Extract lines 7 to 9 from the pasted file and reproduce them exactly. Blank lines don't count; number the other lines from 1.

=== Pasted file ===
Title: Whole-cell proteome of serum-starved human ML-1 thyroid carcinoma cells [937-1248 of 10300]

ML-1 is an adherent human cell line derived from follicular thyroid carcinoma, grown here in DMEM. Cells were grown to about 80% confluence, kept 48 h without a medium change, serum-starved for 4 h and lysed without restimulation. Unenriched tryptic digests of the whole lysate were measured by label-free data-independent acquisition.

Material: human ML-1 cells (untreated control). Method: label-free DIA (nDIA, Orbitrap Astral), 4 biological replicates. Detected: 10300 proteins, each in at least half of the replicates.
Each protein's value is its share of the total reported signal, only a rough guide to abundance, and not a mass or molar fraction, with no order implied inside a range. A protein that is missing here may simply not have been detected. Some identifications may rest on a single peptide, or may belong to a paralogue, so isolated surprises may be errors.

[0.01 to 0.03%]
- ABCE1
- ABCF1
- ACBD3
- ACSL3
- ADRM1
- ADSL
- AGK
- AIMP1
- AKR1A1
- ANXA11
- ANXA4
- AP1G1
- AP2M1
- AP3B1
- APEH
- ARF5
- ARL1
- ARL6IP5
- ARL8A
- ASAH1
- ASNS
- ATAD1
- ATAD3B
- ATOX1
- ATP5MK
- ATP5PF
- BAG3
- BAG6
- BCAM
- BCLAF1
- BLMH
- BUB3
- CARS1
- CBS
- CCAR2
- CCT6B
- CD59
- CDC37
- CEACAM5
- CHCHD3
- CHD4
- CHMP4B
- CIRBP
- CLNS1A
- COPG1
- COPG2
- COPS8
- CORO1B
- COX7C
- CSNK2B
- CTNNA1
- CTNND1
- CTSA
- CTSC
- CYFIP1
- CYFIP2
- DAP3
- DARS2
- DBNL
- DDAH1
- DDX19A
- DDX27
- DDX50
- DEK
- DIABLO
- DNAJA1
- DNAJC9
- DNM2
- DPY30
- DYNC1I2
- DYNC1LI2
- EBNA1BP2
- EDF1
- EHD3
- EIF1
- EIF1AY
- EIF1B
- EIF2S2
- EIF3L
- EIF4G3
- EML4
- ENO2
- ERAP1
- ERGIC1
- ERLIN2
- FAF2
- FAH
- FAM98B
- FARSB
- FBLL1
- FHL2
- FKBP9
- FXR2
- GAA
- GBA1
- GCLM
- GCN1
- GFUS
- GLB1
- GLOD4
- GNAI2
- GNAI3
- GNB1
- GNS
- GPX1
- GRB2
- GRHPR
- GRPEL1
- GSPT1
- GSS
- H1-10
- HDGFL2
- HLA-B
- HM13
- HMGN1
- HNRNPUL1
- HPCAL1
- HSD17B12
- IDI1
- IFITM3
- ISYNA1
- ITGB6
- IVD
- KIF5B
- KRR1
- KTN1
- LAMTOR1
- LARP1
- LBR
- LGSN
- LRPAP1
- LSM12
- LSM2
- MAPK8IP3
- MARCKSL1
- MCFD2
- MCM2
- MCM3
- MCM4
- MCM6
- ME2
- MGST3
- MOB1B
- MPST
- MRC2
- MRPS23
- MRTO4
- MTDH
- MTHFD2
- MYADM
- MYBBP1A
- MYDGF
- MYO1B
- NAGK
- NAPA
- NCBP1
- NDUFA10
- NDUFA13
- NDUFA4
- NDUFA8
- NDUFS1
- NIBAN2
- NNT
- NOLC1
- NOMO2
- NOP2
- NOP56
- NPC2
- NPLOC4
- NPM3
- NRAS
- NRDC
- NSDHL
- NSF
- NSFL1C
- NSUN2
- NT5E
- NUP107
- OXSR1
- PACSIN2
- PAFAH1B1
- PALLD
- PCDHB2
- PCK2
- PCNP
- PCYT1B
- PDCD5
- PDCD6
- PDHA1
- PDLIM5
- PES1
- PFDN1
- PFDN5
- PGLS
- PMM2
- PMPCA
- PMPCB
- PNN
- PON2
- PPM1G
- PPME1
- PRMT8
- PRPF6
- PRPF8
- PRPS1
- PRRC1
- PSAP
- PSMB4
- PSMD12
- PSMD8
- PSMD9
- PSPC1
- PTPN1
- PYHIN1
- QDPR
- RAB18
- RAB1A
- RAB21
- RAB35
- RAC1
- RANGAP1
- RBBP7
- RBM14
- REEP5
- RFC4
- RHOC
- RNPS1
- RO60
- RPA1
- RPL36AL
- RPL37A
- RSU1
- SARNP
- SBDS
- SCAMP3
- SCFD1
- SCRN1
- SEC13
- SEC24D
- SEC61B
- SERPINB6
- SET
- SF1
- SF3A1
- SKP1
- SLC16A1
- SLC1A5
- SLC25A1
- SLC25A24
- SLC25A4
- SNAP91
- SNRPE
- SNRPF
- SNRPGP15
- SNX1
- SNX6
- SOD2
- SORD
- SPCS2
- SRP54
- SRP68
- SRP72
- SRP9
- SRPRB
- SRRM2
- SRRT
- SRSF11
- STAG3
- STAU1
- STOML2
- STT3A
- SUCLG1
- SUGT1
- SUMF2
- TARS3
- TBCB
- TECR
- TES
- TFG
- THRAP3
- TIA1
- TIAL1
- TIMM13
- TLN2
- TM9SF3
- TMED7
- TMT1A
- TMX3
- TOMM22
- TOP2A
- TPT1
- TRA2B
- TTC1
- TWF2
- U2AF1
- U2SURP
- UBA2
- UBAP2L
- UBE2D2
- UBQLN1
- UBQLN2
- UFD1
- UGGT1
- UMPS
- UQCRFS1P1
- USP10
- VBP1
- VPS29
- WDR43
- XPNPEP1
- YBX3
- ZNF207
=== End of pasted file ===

- ABCF1
- ACBD3
- ACSL3